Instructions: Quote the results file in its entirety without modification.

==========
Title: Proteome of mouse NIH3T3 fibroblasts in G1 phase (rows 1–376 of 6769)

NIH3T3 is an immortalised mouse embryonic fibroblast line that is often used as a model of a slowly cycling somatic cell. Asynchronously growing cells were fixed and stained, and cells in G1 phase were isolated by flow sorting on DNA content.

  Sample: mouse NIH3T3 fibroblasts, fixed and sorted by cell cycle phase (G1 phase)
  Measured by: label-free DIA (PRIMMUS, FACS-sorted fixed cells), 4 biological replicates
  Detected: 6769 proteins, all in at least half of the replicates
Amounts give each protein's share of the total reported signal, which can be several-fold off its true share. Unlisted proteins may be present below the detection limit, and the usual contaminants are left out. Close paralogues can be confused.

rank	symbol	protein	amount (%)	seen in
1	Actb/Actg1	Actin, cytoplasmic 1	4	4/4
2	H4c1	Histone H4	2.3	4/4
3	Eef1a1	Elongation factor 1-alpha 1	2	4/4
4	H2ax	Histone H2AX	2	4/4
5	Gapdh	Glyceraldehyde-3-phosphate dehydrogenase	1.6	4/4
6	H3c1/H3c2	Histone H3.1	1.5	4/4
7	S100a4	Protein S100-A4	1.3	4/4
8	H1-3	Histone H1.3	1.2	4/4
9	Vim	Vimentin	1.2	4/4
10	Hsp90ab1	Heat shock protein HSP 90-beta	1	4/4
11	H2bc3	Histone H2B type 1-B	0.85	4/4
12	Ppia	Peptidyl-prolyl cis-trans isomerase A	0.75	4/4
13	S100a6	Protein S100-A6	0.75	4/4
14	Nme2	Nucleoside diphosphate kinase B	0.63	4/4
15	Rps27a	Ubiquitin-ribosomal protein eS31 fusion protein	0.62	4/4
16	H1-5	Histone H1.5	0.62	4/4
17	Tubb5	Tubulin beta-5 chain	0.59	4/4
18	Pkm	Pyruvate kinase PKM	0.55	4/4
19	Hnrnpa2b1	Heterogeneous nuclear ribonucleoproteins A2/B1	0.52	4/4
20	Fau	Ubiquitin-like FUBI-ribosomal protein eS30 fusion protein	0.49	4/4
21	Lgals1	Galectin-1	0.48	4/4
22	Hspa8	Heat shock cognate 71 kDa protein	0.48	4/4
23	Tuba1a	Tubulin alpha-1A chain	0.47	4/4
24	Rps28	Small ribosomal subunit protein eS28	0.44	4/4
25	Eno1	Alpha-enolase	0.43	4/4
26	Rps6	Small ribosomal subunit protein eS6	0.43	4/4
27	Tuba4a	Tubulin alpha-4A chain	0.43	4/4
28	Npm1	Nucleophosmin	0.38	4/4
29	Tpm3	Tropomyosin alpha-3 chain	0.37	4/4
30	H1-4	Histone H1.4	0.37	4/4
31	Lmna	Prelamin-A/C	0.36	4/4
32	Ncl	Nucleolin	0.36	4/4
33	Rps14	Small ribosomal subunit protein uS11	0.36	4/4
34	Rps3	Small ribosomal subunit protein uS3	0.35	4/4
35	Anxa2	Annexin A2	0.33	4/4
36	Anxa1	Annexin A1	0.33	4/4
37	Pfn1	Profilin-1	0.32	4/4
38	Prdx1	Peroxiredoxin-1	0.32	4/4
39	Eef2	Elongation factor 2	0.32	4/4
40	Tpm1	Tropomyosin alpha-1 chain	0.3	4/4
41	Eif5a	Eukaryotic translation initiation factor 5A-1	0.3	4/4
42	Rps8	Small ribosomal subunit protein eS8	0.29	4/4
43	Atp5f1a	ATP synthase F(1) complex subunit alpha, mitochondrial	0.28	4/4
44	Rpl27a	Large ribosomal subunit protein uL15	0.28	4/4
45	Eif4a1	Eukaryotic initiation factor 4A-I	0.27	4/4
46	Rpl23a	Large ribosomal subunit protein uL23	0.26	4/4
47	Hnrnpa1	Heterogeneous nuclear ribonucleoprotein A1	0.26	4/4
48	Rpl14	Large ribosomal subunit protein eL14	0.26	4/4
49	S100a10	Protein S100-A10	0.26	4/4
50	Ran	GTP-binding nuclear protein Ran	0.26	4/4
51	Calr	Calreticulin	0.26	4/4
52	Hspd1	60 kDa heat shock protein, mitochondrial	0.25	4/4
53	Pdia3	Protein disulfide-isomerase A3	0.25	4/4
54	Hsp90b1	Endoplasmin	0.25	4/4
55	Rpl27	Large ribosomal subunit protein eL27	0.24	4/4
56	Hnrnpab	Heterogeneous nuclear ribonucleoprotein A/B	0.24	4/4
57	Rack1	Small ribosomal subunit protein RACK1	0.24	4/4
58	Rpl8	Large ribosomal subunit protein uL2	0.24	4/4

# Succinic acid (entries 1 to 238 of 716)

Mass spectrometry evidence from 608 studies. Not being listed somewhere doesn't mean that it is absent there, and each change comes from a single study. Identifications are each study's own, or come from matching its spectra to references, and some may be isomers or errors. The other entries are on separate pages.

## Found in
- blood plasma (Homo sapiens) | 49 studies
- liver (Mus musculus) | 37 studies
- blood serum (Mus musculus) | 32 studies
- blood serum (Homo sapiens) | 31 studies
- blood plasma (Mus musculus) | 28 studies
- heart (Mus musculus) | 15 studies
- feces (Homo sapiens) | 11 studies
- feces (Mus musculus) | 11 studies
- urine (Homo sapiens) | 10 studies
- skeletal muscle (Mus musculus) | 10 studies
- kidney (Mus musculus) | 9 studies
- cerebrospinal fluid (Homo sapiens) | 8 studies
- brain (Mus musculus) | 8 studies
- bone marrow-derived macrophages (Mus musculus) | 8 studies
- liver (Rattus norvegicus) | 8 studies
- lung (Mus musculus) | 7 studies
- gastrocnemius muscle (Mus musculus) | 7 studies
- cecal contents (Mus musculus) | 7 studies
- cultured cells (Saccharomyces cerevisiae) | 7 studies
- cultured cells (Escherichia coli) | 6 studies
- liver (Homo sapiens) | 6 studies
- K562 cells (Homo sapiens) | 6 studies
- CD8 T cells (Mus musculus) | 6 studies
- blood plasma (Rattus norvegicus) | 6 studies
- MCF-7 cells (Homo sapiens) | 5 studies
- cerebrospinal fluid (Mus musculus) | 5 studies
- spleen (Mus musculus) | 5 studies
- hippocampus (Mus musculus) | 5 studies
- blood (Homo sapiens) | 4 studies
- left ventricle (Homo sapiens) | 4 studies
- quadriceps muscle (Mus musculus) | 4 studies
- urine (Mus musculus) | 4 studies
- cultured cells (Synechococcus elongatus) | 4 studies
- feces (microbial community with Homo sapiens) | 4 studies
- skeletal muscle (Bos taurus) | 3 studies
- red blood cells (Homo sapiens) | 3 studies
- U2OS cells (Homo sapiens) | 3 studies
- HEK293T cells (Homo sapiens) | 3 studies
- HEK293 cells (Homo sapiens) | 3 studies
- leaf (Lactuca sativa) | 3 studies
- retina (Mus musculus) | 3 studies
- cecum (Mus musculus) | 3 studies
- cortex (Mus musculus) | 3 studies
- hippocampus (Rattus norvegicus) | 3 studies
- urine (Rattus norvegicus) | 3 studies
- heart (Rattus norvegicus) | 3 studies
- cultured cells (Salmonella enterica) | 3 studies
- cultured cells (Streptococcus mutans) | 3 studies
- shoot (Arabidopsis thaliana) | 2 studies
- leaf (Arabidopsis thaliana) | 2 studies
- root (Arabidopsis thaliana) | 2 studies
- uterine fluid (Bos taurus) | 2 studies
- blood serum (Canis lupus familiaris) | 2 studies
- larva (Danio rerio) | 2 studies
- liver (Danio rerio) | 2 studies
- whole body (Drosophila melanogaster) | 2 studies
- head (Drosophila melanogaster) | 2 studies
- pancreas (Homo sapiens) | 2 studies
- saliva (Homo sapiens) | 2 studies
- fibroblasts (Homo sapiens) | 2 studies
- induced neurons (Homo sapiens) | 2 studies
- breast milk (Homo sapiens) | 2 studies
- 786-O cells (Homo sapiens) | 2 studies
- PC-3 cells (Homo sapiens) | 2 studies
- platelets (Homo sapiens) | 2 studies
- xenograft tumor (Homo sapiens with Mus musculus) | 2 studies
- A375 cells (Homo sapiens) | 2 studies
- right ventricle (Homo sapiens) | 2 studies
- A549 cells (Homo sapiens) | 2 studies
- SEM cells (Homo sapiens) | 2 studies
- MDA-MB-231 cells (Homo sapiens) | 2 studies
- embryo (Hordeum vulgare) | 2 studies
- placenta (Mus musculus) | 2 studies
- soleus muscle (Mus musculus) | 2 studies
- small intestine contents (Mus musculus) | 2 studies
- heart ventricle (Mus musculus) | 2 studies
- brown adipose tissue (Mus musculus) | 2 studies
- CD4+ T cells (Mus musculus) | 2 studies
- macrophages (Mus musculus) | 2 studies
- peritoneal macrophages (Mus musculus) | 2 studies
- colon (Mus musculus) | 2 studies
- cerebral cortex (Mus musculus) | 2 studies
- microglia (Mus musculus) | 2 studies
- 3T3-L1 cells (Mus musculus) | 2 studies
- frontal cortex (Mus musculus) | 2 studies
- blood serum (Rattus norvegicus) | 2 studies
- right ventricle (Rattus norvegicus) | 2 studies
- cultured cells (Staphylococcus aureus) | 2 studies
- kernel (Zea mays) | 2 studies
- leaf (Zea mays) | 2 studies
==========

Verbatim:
Title: Proteome of mouse NIH3T3 fibroblasts in G1 phase (rows 1–376 of 6769)

NIH3T3 is an immortalised mouse embryonic fibroblast line that is often used as a model of a slowly cycling somatic cell. Asynchronously growing cells were fixed and stained, and cells in G1 phase were isolated by flow sorting on DNA content.

  Sample: mouse NIH3T3 fibroblasts, fixed and sorted by cell cycle phase (G1 phase)
  Measured by: label-free DIA (PRIMMUS, FACS-sorted fixed cells), 4 biological replicates
  Detected: 6769 proteins, all in at least half of the replicates
Amounts give each protein's share of the total reported signal, which can be several-fold off its true share. Unlisted proteins may be present below the detection limit, and the usual contaminants are left out. Close paralogues can be confused.

rank	symbol	protein	amount (%)	seen in
1	Actb/Actg1	Actin, cytoplasmic 1	4	4/4
2	H4c1	Histone H4	2.3	4/4
3	Eef1a1	Elongation factor 1-alpha 1	2	4/4
4	H2ax	Histone H2AX	2	4/4
5	Gapdh	Glyceraldehyde-3-phosphate dehydrogenase	1.6	4/4
6	H3c1/H3c2	Histone H3.1	1.5	4/4
7	S100a4	Protein S100-A4	1.3	4/4
8	H1-3	Histone H1.3	1.2	4/4
9	Vim	Vimentin	1.2	4/4
10	Hsp90ab1	Heat shock protein HSP 90-beta	1	4/4
11	H2bc3	Histone H2B type 1-B	0.85	4/4
12	Ppia	Peptidyl-prolyl cis-trans isomerase A	0.75	4/4
13	S100a6	Protein S100-A6	0.75	4/4
14	Nme2	Nucleoside diphosphate kinase B	0.63	4/4
15	Rps27a	Ubiquitin-ribosomal protein eS31 fusion protein	0.62	4/4
16	H1-5	Histone H1.5	0.62	4/4
17	Tubb5	Tubulin beta-5 chain	0.59	4/4
18	Pkm	Pyruvate kinase PKM	0.55	4/4
19	Hnrnpa2b1	Heterogeneous nuclear ribonucleoproteins A2/B1	0.52	4/4
20	Fau	Ubiquitin-like FUBI-ribosomal protein eS30 fusion protein	0.49	4/4
21	Lgals1	Galectin-1	0.48	4/4
22	Hspa8	Heat shock cognate 71 kDa protein	0.48	4/4
23	Tuba1a	Tubulin alpha-1A chain	0.47	4/4
24	Rps28	Small ribosomal subunit protein eS28	0.44	4/4
25	Eno1	Alpha-enolase	0.43	4/4
26	Rps6	Small ribosomal subunit protein eS6	0.43	4/4
27	Tuba4a	Tubulin alpha-4A chain	0.43	4/4
28	Npm1	Nucleophosmin	0.38	4/4
29	Tpm3	Tropomyosin alpha-3 chain	0.37	4/4
30	H1-4	Histone H1.4	0.37	4/4
31	Lmna	Prelamin-A/C	0.36	4/4
32	Ncl	Nucleolin	0.36	4/4
33	Rps14	Small ribosomal subunit protein uS11	0.36	4/4
34	Rps3	Small ribosomal subunit protein uS3	0.35	4/4
35	Anxa2	Annexin A2	0.33	4/4
36	Anxa1	Annexin A1	0.33	4/4
37	Pfn1	Profilin-1	0.32	4/4
38	Prdx1	Peroxiredoxin-1	0.32	4/4
39	Eef2	Elongation factor 2	0.32	4/4
40	Tpm1	Tropomyosin alpha-1 chain	0.3	4/4
41	Eif5a	Eukaryotic translation initiation factor 5A-1	0.3	4/4
42	Rps8	Small ribosomal subunit protein eS8	0.29	4/4
43	Atp5f1a	ATP synthase F(1) complex subunit alpha, mitochondrial	0.28	4/4
44	Rpl27a	Large ribosomal subunit protein uL15	0.28	4/4
45	Eif4a1	Eukaryotic initiation factor 4A-I	0.27	4/4
46	Rpl23a	Large ribosomal subunit protein uL23	0.26	4/4
47	Hnrnpa1	Heterogeneous nuclear ribonucleoprotein A1	0.26	4/4
48	Rpl14	Large ribosomal subunit protein eL14	0.26	4/4
49	S100a10	Protein S100-A10	0.26	4/4
50	Ran	GTP-binding nuclear protein Ran	0.26	4/4
51	Calr	Calreticulin	0.26	4/4
52	Hspd1	60 kDa heat shock protein, mitochondrial	0.25	4/4
53	Pdia3	Protein disulfide-isomerase A3	0.25	4/4
54	Hsp90b1	Endoplasmin	0.25	4/4
55	Rpl27	Large ribosomal subunit protein eL27	0.24	4/4
56	Hnrnpab	Heterogeneous nuclear ribonucleoprotein A/B	0.24	4/4
57	Rack1	Small ribosomal subunit protein RACK1	0.24	4/4
58	Rpl8	Large ribosomal subunit protein uL2	0.24	4/4

# Succinic acid (entries 1 to 238 of 716)

Mass spectrometry evidence from 608 studies. Not being listed somewhere doesn't mean that it is absent there, and each change comes from a single study. Identifications are each study's own, or come from matching its spectra to references, and some may be isomers or errors. The other entries are on separate pages.

## Found in
- blood plasma (Homo sapiens) | 49 studies
- liver (Mus musculus) | 37 studies
- blood serum (Mus musculus) | 32 studies
- blood serum (Homo sapiens) | 31 studies
- blood plasma (Mus musculus) | 28 studies
- heart (Mus musculus) | 15 studies
- feces (Homo sapiens) | 11 studies
- feces (Mus musculus) | 11 studies
- urine (Homo sapiens) | 10 studies
- skeletal muscle (Mus musculus) | 10 studies
- kidney (Mus musculus) | 9 studies
- cerebrospinal fluid (Homo sapiens) | 8 studies
- brain (Mus musculus) | 8 studies
- bone marrow-derived macrophages (Mus musculus) | 8 studies
- liver (Rattus norvegicus) | 8 studies
- lung (Mus musculus) | 7 studies
- gastrocnemius muscle (Mus musculus) | 7 studies
- cecal contents (Mus musculus) | 7 studies
- cultured cells (Saccharomyces cerevisiae) | 7 studies
- cultured cells (Escherichia coli) | 6 studies
- liver (Homo sapiens) | 6 studies
- K562 cells (Homo sapiens) | 6 studies
- CD8 T cells (Mus musculus) | 6 studies
- blood plasma (Rattus norvegicus) | 6 studies
- MCF-7 cells (Homo sapiens) | 5 studies
- cerebrospinal fluid (Mus musculus) | 5 studies
- spleen (Mus musculus) | 5 studies
- hippocampus (Mus musculus) | 5 studies
- blood (Homo sapiens) | 4 studies
- left ventricle (Homo sapiens) | 4 studies
- quadriceps muscle (Mus musculus) | 4 studies
- urine (Mus musculus) | 4 studies
- cultured cells (Synechococcus elongatus) | 4 studies
- feces (microbial community with Homo sapiens) | 4 studies
- skeletal muscle (Bos taurus) | 3 studies
- red blood cells (Homo sapiens) | 3 studies
- U2OS cells (Homo sapiens) | 3 studies
- HEK293T cells (Homo sapiens) | 3 studies
- HEK293 cells (Homo sapiens) | 3 studies
- leaf (Lactuca sativa) | 3 studies
- retina (Mus musculus) | 3 studies
- cecum (Mus musculus) | 3 studies
- cortex (Mus musculus) | 3 studies
- hippocampus (Rattus norvegicus) | 3 studies
- urine (Rattus norvegicus) | 3 studies
- heart (Rattus norvegicus) | 3 studies
- cultured cells (Salmonella enterica) | 3 studies
- cultured cells (Streptococcus mutans) | 3 studies
- shoot (Arabidopsis thaliana) | 2 studies
- leaf (Arabidopsis thaliana) | 2 studies
- root (Arabidopsis thaliana) | 2 studies
- uterine fluid (Bos taurus) | 2 studies
- blood serum (Canis lupus familiaris) | 2 studies
- larva (Danio rerio) | 2 studies
- liver (Danio rerio) | 2 studies
- whole body (Drosophila melanogaster) | 2 studies
- head (Drosophila melanogaster) | 2 studies
- pancreas (Homo sapiens) | 2 studies
- saliva (Homo sapiens) | 2 studies
- fibroblasts (Homo sapiens) | 2 studies
- induced neurons (Homo sapiens) | 2 studies
- breast milk (Homo sapiens) | 2 studies
- 786-O cells (Homo sapiens) | 2 studies
- PC-3 cells (Homo sapiens) | 2 studies
- platelets (Homo sapiens) | 2 studies
- xenograft tumor (Homo sapiens with Mus musculus) | 2 studies
- A375 cells (Homo sapiens) | 2 studies
- right ventricle (Homo sapiens) | 2 studies
- A549 cells (Homo sapiens) | 2 studies
- SEM cells (Homo sapiens) | 2 studies
- MDA-MB-231 cells (Homo sapiens) | 2 studies
- embryo (Hordeum vulgare) | 2 studies
- placenta (Mus musculus) | 2 studies
- soleus muscle (Mus musculus) | 2 studies
- small intestine contents (Mus musculus) | 2 studies
- heart ventricle (Mus musculus) | 2 studies
- brown adipose tissue (Mus musculus) | 2 studies
- CD4+ T cells (Mus musculus) | 2 studies
- macrophages (Mus musculus) | 2 studies
- peritoneal macrophages (Mus musculus) | 2 studies
- colon (Mus musculus) | 2 studies
- cerebral cortex (Mus musculus) | 2 studies
- microglia (Mus musculus) | 2 studies
- 3T3-L1 cells (Mus musculus) | 2 studies
- frontal cortex (Mus musculus) | 2 studies
- blood serum (Rattus norvegicus) | 2 studies
- right ventricle (Rattus norvegicus) | 2 studies
- cultured cells (Staphylococcus aureus) | 2 studies
- kernel (Zea mays) | 2 studies
- leaf (Zea mays) | 2 studies